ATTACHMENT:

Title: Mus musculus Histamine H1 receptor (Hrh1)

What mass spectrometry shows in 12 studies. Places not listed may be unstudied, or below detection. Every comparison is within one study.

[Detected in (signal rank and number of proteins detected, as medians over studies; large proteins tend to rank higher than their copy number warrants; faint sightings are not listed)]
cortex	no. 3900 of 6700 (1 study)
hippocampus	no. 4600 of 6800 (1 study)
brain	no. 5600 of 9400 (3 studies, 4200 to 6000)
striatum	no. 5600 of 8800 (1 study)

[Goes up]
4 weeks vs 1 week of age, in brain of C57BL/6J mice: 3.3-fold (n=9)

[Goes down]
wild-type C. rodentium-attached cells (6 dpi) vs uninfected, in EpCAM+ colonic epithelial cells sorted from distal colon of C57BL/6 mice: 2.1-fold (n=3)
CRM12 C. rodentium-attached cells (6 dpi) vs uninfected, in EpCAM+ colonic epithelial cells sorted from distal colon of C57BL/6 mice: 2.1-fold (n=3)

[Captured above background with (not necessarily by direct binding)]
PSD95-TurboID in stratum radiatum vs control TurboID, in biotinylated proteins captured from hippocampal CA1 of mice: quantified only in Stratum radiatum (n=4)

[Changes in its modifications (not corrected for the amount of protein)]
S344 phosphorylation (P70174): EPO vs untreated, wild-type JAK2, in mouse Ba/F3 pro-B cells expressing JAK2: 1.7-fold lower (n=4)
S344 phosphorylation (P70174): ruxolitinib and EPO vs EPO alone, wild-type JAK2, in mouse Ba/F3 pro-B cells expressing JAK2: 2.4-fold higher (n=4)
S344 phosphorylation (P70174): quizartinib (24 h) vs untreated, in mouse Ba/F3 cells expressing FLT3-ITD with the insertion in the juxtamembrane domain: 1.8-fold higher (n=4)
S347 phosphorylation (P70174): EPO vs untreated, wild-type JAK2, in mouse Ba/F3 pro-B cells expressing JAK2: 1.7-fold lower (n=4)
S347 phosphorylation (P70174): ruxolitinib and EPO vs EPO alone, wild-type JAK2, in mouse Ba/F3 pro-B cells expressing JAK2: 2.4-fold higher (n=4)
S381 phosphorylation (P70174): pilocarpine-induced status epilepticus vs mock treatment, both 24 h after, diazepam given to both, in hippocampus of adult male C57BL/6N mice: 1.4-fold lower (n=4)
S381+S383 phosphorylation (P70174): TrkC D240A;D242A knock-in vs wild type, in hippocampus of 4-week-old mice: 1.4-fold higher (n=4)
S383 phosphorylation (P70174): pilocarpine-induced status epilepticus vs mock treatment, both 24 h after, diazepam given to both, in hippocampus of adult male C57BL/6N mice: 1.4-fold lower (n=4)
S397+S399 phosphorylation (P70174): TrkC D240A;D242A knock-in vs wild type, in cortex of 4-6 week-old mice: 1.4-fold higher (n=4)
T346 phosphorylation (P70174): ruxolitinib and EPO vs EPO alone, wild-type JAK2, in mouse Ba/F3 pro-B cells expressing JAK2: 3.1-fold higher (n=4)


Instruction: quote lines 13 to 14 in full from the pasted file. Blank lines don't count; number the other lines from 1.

[Captured above background with (not necessarily by direct binding)]
PSD95-TurboID in stratum radiatum vs control TurboID, in biotinylated proteins captured from hippocampal CA1 of mice: quantified only in Stratum radiatum (n=4)